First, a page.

3. ENGINES – GENERAL
Q. Why do we advise against the use of compressed air for running an engine?
A. We sell “Steam” engines – not “Compressed Air” engines! All engines require lubrication of the internal components while running. Model steam engines provide this lubrication using a simple device called a “displacement lubricator” that does not work with compressed air (see next question). We know of one client who has several engines run by an air compressor through a well-designed oil injection system. By all means use compressed air, but make sure you maintain the lubrication of the internals of the engine. WE WILL NOT ACCEPT warranty claims for engines that show excessive wear through inadequate lubrication.
Q. How does a displacement lubricator work?
A. The word “displacement” is in the description of the lubricator because of the way it works.
With a full lubricator the steam is directed across the top of the oil column, picking up a small amount of oil and in doing so a little amount of steam condenses to water. This drops to the bottom of the oil column, pushing the top of the oil column up to replenish the oil supply to the steam flow.
The fitting at the bottom of the lubricator allows you to drain off the water before refilling with oil.
Q. What is “steam oil” and why is it needed?
A. This is a very good article that answers this question generally.
We use and supply the lightest grade of steam oil available in Australia – International Grade 469
Manufacturers of steam oil are usually reluctant to sell less than 20 liter containers, sometimes more. That is more than you will use in a lifetime.
We are happy to supply internationally (P/N 8321) but suggest looking for a local steam club that buys the big containers and sells it off to members in sensible sized bottles.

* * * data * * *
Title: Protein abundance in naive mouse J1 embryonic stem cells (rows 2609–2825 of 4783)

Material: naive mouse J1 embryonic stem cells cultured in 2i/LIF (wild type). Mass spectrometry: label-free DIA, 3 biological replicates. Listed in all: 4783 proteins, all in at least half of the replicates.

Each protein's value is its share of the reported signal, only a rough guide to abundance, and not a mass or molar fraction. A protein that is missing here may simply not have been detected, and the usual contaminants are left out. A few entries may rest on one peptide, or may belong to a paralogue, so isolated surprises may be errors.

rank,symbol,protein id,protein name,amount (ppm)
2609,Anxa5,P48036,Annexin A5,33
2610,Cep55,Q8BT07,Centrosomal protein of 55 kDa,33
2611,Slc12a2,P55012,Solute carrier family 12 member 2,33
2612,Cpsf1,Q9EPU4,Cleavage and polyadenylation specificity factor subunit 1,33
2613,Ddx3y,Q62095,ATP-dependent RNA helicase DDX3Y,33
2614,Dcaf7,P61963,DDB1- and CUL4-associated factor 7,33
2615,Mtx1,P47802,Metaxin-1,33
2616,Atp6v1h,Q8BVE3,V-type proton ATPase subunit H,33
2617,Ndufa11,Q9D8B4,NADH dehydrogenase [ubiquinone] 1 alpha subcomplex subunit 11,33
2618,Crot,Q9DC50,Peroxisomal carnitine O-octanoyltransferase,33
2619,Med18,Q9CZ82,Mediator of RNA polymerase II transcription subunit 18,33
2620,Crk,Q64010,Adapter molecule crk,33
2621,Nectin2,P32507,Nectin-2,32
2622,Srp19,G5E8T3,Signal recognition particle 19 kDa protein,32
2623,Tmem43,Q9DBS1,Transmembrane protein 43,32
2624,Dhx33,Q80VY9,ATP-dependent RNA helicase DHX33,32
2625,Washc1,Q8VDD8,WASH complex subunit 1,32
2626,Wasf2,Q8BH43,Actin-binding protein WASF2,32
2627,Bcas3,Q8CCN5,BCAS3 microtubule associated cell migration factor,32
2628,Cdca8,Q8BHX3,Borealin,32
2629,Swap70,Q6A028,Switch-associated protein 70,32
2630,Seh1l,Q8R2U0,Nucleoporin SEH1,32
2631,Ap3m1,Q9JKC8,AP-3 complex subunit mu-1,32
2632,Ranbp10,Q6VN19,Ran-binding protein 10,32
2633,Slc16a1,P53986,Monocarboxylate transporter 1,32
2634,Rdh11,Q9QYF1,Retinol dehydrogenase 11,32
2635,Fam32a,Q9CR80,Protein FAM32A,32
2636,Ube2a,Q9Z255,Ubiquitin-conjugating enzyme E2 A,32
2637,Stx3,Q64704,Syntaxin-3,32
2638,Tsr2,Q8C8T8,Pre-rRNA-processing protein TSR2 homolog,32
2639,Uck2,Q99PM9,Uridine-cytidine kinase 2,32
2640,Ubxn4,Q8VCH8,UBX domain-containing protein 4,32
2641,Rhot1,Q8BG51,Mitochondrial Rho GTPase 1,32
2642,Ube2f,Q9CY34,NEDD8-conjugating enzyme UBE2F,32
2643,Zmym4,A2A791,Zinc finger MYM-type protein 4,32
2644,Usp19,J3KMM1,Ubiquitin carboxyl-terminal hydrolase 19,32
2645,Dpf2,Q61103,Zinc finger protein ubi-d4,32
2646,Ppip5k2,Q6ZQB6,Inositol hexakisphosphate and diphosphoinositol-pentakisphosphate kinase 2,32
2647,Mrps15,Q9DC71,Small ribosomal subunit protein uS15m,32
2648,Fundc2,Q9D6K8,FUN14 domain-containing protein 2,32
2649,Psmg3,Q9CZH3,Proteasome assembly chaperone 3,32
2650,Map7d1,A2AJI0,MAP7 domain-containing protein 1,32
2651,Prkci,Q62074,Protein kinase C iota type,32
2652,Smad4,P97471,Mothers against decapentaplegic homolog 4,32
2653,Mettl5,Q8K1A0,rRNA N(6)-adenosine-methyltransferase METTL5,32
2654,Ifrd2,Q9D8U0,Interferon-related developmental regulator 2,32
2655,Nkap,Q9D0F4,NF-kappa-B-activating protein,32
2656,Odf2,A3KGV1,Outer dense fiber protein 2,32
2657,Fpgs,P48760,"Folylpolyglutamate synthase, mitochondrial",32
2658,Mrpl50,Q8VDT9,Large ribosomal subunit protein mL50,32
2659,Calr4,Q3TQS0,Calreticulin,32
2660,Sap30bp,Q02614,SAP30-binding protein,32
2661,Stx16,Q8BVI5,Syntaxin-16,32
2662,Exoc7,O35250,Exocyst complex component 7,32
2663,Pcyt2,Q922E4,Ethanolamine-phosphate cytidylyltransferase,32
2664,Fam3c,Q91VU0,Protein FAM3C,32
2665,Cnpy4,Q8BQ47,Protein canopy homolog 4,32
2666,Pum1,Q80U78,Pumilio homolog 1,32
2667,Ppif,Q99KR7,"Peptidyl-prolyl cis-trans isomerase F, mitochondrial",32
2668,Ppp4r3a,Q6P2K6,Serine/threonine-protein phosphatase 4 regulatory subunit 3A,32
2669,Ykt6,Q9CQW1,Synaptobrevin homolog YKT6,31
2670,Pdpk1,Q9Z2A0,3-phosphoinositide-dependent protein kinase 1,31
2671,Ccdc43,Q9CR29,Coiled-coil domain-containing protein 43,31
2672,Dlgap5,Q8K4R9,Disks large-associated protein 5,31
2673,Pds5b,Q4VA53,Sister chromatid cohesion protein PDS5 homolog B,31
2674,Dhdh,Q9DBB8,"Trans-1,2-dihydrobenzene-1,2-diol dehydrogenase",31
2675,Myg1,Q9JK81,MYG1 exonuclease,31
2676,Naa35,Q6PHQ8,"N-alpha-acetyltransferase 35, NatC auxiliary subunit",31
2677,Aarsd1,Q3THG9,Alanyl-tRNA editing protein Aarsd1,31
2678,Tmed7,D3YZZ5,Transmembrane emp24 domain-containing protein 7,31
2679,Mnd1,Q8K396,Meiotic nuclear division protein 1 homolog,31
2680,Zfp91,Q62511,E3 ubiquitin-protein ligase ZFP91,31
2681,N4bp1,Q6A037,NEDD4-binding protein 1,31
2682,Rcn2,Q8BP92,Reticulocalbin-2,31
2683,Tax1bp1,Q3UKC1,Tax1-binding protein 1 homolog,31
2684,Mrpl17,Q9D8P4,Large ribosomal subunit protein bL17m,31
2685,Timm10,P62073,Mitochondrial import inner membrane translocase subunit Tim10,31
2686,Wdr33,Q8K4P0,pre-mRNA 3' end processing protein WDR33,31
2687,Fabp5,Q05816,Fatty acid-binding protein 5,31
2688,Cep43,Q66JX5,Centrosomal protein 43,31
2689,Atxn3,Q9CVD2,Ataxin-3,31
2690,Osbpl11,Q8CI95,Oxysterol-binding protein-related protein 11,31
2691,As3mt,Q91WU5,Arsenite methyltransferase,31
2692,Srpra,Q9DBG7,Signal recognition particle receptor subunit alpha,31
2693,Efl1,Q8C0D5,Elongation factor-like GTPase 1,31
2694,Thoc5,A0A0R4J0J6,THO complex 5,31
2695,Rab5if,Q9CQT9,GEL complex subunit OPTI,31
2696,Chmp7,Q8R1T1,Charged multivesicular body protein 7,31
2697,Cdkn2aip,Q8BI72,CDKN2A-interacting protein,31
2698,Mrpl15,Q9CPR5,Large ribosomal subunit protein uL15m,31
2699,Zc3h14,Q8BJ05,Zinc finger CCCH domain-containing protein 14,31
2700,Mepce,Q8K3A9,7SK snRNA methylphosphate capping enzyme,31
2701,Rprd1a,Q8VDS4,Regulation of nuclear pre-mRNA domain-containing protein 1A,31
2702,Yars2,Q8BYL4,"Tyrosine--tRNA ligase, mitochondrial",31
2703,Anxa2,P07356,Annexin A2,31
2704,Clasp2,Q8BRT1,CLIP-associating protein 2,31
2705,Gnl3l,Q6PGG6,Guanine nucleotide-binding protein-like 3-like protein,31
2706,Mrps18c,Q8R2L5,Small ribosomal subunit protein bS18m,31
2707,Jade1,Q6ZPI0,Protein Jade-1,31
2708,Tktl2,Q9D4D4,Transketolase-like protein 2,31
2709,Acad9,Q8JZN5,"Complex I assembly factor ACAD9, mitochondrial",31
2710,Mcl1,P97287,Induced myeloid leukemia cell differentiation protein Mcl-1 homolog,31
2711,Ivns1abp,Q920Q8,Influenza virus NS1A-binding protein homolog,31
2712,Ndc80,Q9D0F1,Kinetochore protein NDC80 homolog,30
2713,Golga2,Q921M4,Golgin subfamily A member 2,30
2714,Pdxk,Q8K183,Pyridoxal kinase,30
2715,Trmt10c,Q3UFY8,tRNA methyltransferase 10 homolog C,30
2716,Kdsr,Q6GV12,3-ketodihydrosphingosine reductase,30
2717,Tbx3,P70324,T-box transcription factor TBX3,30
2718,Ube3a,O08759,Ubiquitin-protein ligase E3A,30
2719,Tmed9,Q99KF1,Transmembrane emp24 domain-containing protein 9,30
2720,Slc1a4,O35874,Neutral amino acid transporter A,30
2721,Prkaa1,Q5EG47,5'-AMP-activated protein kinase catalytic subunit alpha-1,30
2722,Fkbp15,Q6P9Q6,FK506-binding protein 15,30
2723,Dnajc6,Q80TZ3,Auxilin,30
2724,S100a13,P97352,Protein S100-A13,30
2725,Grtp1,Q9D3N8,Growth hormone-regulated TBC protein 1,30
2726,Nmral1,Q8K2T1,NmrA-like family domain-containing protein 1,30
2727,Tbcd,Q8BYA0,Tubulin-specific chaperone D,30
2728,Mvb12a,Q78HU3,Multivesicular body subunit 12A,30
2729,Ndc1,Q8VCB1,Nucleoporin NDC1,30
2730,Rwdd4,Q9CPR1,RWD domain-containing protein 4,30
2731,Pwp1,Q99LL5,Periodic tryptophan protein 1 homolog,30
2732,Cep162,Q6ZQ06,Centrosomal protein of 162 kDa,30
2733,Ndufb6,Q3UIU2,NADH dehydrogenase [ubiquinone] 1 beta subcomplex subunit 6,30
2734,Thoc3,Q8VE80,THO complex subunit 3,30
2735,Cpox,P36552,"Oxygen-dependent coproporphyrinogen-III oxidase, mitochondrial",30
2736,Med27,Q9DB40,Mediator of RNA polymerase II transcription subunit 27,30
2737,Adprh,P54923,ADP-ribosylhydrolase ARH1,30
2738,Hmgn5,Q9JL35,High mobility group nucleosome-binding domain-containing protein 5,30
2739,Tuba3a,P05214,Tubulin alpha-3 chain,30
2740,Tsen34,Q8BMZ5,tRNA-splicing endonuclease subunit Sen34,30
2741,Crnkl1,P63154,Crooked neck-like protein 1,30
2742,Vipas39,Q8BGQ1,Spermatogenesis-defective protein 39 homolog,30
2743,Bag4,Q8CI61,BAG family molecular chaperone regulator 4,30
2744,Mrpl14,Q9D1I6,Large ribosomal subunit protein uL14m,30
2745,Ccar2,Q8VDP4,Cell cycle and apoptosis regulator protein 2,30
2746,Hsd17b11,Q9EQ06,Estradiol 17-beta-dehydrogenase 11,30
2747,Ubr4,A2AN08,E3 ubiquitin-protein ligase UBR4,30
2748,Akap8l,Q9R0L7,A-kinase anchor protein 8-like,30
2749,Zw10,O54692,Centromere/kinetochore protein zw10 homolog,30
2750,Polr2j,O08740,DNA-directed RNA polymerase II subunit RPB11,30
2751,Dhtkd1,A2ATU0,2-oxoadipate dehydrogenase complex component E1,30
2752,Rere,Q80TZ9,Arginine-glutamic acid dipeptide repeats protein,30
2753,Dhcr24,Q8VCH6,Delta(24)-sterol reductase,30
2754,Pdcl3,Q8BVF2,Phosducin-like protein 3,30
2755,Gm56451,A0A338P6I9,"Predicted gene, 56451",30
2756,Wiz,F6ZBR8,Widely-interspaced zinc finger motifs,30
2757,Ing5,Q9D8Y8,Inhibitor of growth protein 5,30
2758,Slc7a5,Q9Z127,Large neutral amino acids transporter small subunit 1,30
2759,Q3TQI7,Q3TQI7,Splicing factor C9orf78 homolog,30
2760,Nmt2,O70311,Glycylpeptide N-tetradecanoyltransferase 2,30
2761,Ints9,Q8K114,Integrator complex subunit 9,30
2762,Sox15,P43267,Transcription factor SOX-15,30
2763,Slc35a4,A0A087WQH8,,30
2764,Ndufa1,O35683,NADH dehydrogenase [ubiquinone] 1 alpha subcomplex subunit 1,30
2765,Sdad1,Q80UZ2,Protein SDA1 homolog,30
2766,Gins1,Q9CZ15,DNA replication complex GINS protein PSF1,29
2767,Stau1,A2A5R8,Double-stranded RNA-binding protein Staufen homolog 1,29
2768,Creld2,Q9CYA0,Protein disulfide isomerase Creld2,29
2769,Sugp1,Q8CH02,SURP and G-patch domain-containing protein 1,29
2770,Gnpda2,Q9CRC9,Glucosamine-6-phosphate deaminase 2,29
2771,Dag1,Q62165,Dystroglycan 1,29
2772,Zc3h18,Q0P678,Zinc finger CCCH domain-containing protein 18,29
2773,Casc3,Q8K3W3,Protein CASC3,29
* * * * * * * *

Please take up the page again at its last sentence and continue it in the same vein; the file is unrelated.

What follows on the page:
Q. What other lubrication is required?
A. All external parts that rub against another surface should be lightly dosed with a light machine oil after every run. The MSM slide valve engines have small lubricator cups to help direct the oil to some, but not all, critical parts.
Q. Do engines need to be “run in”?
A. New MSM engines should not need "running in" before they achieve free running. If there is stiffness that is "firm" but otherwise smooth, proceed to powering the engine and allow it run for about three boiler loads of operation.
- Engine is stiff or won't turn over at all.
A. When cold the engine should turn freely but firmly under finger pressure on the flywheel.
There several possible causes and corrective actions:
- Oil used during engine assembly to lubricate the moving parts can “dry out” over time. Fix by applying fresh light machine oil while turning the engine over by hand.
- Uneven tension on engine mounting screws that could be twisting the engine frame causing the crankshaft to bind.
- Excessive packing or tightening of connecting rod stuffing boxes.
- Incorrect re-assembly of crankshaft bearings & crosshead occurring when maintaining the engine
- Misaligned propeller shaft where fitted.
-Incorrect use of the bearing alignment shaft supplied with the kit (Avon self-assembly kit only)
Q. Engine runs freely but does not generate expected power
A. Check valve timing (slide valve engines only)